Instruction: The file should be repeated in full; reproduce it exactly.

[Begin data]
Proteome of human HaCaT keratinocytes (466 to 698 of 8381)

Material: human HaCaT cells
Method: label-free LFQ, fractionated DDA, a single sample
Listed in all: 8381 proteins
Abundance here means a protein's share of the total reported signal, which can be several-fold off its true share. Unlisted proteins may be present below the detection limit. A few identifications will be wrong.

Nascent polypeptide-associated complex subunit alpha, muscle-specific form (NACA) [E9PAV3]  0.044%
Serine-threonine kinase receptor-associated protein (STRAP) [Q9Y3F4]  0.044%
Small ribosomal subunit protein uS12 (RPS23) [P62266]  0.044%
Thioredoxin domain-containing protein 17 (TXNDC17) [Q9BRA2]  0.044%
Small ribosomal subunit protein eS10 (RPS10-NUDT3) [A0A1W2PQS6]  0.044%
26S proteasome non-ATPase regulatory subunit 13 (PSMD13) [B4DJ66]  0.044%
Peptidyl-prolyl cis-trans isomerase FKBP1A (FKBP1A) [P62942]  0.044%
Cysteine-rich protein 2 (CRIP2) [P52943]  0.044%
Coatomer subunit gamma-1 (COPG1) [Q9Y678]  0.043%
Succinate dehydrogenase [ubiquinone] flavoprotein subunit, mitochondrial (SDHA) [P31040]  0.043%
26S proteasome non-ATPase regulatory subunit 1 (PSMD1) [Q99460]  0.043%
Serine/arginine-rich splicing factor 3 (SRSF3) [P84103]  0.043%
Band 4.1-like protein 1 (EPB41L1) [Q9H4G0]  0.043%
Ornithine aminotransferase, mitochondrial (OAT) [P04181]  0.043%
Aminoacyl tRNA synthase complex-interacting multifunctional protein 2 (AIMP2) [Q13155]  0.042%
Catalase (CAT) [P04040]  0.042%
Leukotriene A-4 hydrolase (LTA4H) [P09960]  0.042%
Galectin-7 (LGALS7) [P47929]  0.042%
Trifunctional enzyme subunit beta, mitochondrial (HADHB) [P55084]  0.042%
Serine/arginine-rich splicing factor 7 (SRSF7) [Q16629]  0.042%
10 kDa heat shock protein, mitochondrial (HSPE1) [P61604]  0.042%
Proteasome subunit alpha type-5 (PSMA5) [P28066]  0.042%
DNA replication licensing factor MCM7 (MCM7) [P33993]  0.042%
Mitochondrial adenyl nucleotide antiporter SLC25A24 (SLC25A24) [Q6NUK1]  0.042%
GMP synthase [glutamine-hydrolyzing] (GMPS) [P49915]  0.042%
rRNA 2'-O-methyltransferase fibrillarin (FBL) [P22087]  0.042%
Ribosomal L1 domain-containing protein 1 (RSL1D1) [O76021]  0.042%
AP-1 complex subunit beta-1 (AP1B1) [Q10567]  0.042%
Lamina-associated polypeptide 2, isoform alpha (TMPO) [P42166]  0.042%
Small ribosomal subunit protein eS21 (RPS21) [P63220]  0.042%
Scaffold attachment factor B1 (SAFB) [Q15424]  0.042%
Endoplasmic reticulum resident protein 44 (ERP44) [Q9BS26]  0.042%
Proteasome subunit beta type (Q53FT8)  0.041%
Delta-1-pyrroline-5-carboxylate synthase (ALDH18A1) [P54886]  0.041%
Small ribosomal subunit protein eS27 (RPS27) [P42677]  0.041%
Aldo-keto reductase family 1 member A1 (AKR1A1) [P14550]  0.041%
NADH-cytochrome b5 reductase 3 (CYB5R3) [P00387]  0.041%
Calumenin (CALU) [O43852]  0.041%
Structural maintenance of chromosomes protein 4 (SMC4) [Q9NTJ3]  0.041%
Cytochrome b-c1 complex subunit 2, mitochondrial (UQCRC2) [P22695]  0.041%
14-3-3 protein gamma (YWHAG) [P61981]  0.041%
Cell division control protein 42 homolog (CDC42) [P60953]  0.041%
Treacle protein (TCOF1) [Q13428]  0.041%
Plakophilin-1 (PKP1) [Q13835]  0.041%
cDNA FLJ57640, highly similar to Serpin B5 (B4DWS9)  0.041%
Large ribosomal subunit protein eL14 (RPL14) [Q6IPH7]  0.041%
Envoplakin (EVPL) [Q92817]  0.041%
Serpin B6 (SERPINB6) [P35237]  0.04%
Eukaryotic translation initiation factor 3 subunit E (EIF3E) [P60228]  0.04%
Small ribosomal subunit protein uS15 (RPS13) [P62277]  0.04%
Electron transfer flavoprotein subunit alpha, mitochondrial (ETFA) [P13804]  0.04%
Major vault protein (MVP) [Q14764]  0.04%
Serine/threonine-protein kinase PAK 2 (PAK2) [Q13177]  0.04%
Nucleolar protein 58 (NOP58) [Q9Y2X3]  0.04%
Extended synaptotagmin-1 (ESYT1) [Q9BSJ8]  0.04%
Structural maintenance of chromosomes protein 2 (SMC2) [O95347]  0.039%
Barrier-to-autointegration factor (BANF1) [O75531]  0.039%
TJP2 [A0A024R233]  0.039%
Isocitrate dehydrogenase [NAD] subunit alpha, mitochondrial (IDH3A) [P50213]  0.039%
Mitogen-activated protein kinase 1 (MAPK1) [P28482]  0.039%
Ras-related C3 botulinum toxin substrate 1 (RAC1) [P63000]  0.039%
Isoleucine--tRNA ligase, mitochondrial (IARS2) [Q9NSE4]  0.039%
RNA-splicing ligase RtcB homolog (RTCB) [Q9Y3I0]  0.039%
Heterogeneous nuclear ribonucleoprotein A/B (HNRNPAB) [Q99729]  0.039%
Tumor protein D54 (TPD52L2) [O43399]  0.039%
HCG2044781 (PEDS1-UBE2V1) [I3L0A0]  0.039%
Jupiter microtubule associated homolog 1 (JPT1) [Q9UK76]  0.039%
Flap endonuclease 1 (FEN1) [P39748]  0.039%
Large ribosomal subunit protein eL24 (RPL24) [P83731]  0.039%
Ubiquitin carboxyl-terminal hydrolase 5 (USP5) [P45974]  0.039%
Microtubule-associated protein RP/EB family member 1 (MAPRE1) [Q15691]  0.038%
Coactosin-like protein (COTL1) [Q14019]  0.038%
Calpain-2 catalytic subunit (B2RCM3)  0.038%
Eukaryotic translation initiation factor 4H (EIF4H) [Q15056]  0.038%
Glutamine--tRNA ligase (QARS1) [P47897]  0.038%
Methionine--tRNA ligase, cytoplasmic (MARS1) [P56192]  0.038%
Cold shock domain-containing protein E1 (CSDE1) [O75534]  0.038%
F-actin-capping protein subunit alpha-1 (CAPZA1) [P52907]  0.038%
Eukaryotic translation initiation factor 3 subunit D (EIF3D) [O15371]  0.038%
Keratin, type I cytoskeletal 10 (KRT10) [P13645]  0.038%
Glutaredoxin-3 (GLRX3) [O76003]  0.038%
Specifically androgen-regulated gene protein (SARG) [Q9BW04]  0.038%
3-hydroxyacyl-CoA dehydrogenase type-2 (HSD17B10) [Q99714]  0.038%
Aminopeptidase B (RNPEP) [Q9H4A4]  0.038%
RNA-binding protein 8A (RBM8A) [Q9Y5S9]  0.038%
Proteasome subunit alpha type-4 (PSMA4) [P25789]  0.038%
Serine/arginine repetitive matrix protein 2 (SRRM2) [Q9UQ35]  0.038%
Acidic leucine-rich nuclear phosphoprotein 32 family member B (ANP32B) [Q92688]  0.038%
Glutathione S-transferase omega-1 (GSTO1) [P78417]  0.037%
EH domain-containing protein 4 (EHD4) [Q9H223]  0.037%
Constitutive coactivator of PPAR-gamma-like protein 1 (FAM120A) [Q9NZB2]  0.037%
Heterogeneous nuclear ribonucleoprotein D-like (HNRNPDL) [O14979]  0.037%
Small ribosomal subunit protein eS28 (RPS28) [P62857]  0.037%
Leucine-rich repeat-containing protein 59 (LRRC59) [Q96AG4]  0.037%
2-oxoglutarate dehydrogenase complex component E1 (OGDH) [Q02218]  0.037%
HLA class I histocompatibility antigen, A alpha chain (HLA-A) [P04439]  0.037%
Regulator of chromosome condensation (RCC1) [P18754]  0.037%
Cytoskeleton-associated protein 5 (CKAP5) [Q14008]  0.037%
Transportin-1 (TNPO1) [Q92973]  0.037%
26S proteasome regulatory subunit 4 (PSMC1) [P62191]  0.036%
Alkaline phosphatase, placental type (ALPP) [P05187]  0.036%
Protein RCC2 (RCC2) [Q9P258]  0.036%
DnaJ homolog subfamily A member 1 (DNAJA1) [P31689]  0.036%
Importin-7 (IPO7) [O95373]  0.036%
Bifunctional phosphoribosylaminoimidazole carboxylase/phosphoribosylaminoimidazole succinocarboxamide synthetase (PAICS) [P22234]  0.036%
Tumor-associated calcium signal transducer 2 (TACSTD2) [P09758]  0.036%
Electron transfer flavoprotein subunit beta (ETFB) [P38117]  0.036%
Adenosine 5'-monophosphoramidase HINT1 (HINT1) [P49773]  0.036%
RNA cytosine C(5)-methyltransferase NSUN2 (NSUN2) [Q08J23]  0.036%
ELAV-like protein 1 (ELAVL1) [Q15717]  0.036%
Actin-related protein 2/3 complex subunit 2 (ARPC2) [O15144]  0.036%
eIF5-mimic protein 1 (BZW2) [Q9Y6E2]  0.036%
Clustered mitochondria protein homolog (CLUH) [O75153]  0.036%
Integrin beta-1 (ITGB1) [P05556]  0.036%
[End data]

Proteome of human HaCaT keratinocytes (466 to 698 of 8381)

Material: human HaCaT cells
Method: label-free LFQ, fractionated DDA, a single sample
Listed in all: 8381 proteins
Abundance here means a protein's share of the total reported signal, which can be several-fold off its true share. Unlisted proteins may be present below the detection limit. A few identifications will be wrong.

Nascent polypeptide-associated complex subunit alpha, muscle-specific form (NACA) [E9PAV3]  0.044%
Serine-threonine kinase receptor-associated protein (STRAP) [Q9Y3F4]  0.044%
Small ribosomal subunit protein uS12 (RPS23) [P62266]  0.044%
Thioredoxin domain-containing protein 17 (TXNDC17) [Q9BRA2]  0.044%
Small ribosomal subunit protein eS10 (RPS10-NUDT3) [A0A1W2PQS6]  0.044%
26S proteasome non-ATPase regulatory subunit 13 (PSMD13) [B4DJ66]  0.044%
Peptidyl-prolyl cis-trans isomerase FKBP1A (FKBP1A) [P62942]  0.044%
Cysteine-rich protein 2 (CRIP2) [P52943]  0.044%
Coatomer subunit gamma-1 (COPG1) [Q9Y678]  0.043%
Succinate dehydrogenase [ubiquinone] flavoprotein subunit, mitochondrial (SDHA) [P31040]  0.043%
26S proteasome non-ATPase regulatory subunit 1 (PSMD1) [Q99460]  0.043%
Serine/arginine-rich splicing factor 3 (SRSF3) [P84103]  0.043%
Band 4.1-like protein 1 (EPB41L1) [Q9H4G0]  0.043%
Ornithine aminotransferase, mitochondrial (OAT) [P04181]  0.043%
Aminoacyl tRNA synthase complex-interacting multifunctional protein 2 (AIMP2) [Q13155]  0.042%
Catalase (CAT) [P04040]  0.042%
Leukotriene A-4 hydrolase (LTA4H) [P09960]  0.042%
Galectin-7 (LGALS7) [P47929]  0.042%
Trifunctional enzyme subunit beta, mitochondrial (HADHB) [P55084]  0.042%
Serine/arginine-rich splicing factor 7 (SRSF7) [Q16629]  0.042%
10 kDa heat shock protein, mitochondrial (HSPE1) [P61604]  0.042%
Proteasome subunit alpha type-5 (PSMA5) [P28066]  0.042%
DNA replication licensing factor MCM7 (MCM7) [P33993]  0.042%
Mitochondrial adenyl nucleotide antiporter SLC25A24 (SLC25A24) [Q6NUK1]  0.042%
GMP synthase [glutamine-hydrolyzing] (GMPS) [P49915]  0.042%
rRNA 2'-O-methyltransferase fibrillarin (FBL) [P22087]  0.042%
Ribosomal L1 domain-containing protein 1 (RSL1D1) [O76021]  0.042%
AP-1 complex subunit beta-1 (AP1B1) [Q10567]  0.042%
Lamina-associated polypeptide 2, isoform alpha (TMPO) [P42166]  0.042%
Small ribosomal subunit protein eS21 (RPS21) [P63220]  0.042%
Scaffold attachment factor B1 (SAFB) [Q15424]  0.042%
Endoplasmic reticulum resident protein 44 (ERP44) [Q9BS26]  0.042%
Proteasome subunit beta type (Q53FT8)  0.041%
Delta-1-pyrroline-5-carboxylate synthase (ALDH18A1) [P54886]  0.041%
Small ribosomal subunit protein eS27 (RPS27) [P42677]  0.041%
Aldo-keto reductase family 1 member A1 (AKR1A1) [P14550]  0.041%
NADH-cytochrome b5 reductase 3 (CYB5R3) [P00387]  0.041%
Calumenin (CALU) [O43852]  0.041%
Structural maintenance of chromosomes protein 4 (SMC4) [Q9NTJ3]  0.041%
Cytochrome b-c1 complex subunit 2, mitochondrial (UQCRC2) [P22695]  0.041%
14-3-3 protein gamma (YWHAG) [P61981]  0.041%
Cell division control protein 42 homolog (CDC42) [P60953]  0.041%
Treacle protein (TCOF1) [Q13428]  0.041%
Plakophilin-1 (PKP1) [Q13835]  0.041%
cDNA FLJ57640, highly similar to Serpin B5 (B4DWS9)  0.041%
Large ribosomal subunit protein eL14 (RPL14) [Q6IPH7]  0.041%
Envoplakin (EVPL) [Q92817]  0.041%
Serpin B6 (SERPINB6) [P35237]  0.04%
Eukaryotic translation initiation factor 3 subunit E (EIF3E) [P60228]  0.04%
Small ribosomal subunit protein uS15 (RPS13) [P62277]  0.04%
Electron transfer flavoprotein subunit alpha, mitochondrial (ETFA) [P13804]  0.04%
Major vault protein (MVP) [Q14764]  0.04%
Serine/threonine-protein kinase PAK 2 (PAK2) [Q13177]  0.04%
Nucleolar protein 58 (NOP58) [Q9Y2X3]  0.04%
Extended synaptotagmin-1 (ESYT1) [Q9BSJ8]  0.04%
Structural maintenance of chromosomes protein 2 (SMC2) [O95347]  0.039%
Barrier-to-autointegration factor (BANF1) [O75531]  0.039%
TJP2 [A0A024R233]  0.039%
Isocitrate dehydrogenase [NAD] subunit alpha, mitochondrial (IDH3A) [P50213]  0.039%
Mitogen-activated protein kinase 1 (MAPK1) [P28482]  0.039%
Ras-related C3 botulinum toxin substrate 1 (RAC1) [P63000]  0.039%
Isoleucine--tRNA ligase, mitochondrial (IARS2) [Q9NSE4]  0.039%
RNA-splicing ligase RtcB homolog (RTCB) [Q9Y3I0]  0.039%
Heterogeneous nuclear ribonucleoprotein A/B (HNRNPAB) [Q99729]  0.039%
Tumor protein D54 (TPD52L2) [O43399]  0.039%
HCG2044781 (PEDS1-UBE2V1) [I3L0A0]  0.039%
Jupiter microtubule associated homolog 1 (JPT1) [Q9UK76]  0.039%
Flap endonuclease 1 (FEN1) [P39748]  0.039%
Large ribosomal subunit protein eL24 (RPL24) [P83731]  0.039%
Ubiquitin carboxyl-terminal hydrolase 5 (USP5) [P45974]  0.039%
Microtubule-associated protein RP/EB family member 1 (MAPRE1) [Q15691]  0.038%
Coactosin-like protein (COTL1) [Q14019]  0.038%
Calpain-2 catalytic subunit (B2RCM3)  0.038%
Eukaryotic translation initiation factor 4H (EIF4H) [Q15056]  0.038%
Glutamine--tRNA ligase (QARS1) [P47897]  0.038%
Methionine--tRNA ligase, cytoplasmic (MARS1) [P56192]  0.038%
Cold shock domain-containing protein E1 (CSDE1) [O75534]  0.038%
F-actin-capping protein subunit alpha-1 (CAPZA1) [P52907]  0.038%
Eukaryotic translation initiation factor 3 subunit D (EIF3D) [O15371]  0.038%
Keratin, type I cytoskeletal 10 (KRT10) [P13645]  0.038%
Glutaredoxin-3 (GLRX3) [O76003]  0.038%
Specifically androgen-regulated gene protein (SARG) [Q9BW04]  0.038%
3-hydroxyacyl-CoA dehydrogenase type-2 (HSD17B10) [Q99714]  0.038%
Aminopeptidase B (RNPEP) [Q9H4A4]  0.038%
RNA-binding protein 8A (RBM8A) [Q9Y5S9]  0.038%
Proteasome subunit alpha type-4 (PSMA4) [P25789]  0.038%
Serine/arginine repetitive matrix protein 2 (SRRM2) [Q9UQ35]  0.038%
Acidic leucine-rich nuclear phosphoprotein 32 family member B (ANP32B) [Q92688]  0.038%
Glutathione S-transferase omega-1 (GSTO1) [P78417]  0.037%
EH domain-containing protein 4 (EHD4) [Q9H223]  0.037%
Constitutive coactivator of PPAR-gamma-like protein 1 (FAM120A) [Q9NZB2]  0.037%
Heterogeneous nuclear ribonucleoprotein D-like (HNRNPDL) [O14979]  0.037%
Small ribosomal subunit protein eS28 (RPS28) [P62857]  0.037%
Leucine-rich repeat-containing protein 59 (LRRC59) [Q96AG4]  0.037%
2-oxoglutarate dehydrogenase complex component E1 (OGDH) [Q02218]  0.037%
HLA class I histocompatibility antigen, A alpha chain (HLA-A) [P04439]  0.037%
Regulator of chromosome condensation (RCC1) [P18754]  0.037%
Cytoskeleton-associated protein 5 (CKAP5) [Q14008]  0.037%
Transportin-1 (TNPO1) [Q92973]  0.037%
26S proteasome regulatory subunit 4 (PSMC1) [P62191]  0.036%
Alkaline phosphatase, placental type (ALPP) [P05187]  0.036%
Protein RCC2 (RCC2) [Q9P258]  0.036%
DnaJ homolog subfamily A member 1 (DNAJA1) [P31689]  0.036%
Importin-7 (IPO7) [O95373]  0.036%
Bifunctional phosphoribosylaminoimidazole carboxylase/phosphoribosylaminoimidazole succinocarboxamide synthetase (PAICS) [P22234]  0.036%
Tumor-associated calcium signal transducer 2 (TACSTD2) [P09758]  0.036%
Electron transfer flavoprotein subunit beta (ETFB) [P38117]  0.036%
Adenosine 5'-monophosphoramidase HINT1 (HINT1) [P49773]  0.036%
RNA cytosine C(5)-methyltransferase NSUN2 (NSUN2) [Q08J23]  0.036%
ELAV-like protein 1 (ELAVL1) [Q15717]  0.036%
Actin-related protein 2/3 complex subunit 2 (ARPC2) [O15144]  0.036%
eIF5-mimic protein 1 (BZW2) [Q9Y6E2]  0.036%
Clustered mitochondria protein homolog (CLUH) [O75153]  0.036%
Integrin beta-1 (ITGB1) [P05556]  0.036%